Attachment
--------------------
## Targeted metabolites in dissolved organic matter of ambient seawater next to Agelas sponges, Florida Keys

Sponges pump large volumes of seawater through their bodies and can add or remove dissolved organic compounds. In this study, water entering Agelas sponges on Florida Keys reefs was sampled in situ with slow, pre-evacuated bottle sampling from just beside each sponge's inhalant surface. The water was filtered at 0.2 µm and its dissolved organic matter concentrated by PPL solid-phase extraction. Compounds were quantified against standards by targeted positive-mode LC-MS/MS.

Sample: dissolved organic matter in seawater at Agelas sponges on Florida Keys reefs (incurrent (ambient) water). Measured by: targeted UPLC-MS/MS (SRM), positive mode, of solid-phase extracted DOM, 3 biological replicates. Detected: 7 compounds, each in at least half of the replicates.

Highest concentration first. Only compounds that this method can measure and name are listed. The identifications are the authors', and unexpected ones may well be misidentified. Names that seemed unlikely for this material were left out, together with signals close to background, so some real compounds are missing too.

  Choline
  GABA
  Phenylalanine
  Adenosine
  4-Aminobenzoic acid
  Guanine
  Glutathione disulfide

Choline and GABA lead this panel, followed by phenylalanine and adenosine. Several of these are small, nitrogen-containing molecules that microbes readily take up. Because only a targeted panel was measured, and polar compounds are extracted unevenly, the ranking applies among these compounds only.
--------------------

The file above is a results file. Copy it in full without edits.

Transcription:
## Targeted metabolites in dissolved organic matter of ambient seawater next to Agelas sponges, Florida Keys

Sponges pump large volumes of seawater through their bodies and can add or remove dissolved organic compounds. In this study, water entering Agelas sponges on Florida Keys reefs was sampled in situ with slow, pre-evacuated bottle sampling from just beside each sponge's inhalant surface. The water was filtered at 0.2 µm and its dissolved organic matter concentrated by PPL solid-phase extraction. Compounds were quantified against standards by targeted positive-mode LC-MS/MS.

Sample: dissolved organic matter in seawater at Agelas sponges on Florida Keys reefs (incurrent (ambient) water). Measured by: targeted UPLC-MS/MS (SRM), positive mode, of solid-phase extracted DOM, 3 biological replicates. Detected: 7 compounds, each in at least half of the replicates.

Highest concentration first. Only compounds that this method can measure and name are listed. The identifications are the authors', and unexpected ones may well be misidentified. Names that seemed unlikely for this material were left out, together with signals close to background, so some real compounds are missing too.

  Choline
  GABA
  Phenylalanine
  Adenosine
  4-Aminobenzoic acid
  Guanine
  Glutathione disulfide

Choline and GABA lead this panel, followed by phenylalanine and adenosine. Several of these are small, nitrogen-containing molecules that microbes readily take up. Because only a targeted panel was measured, and polar compounds are extracted unevenly, the ranking applies among these compounds only.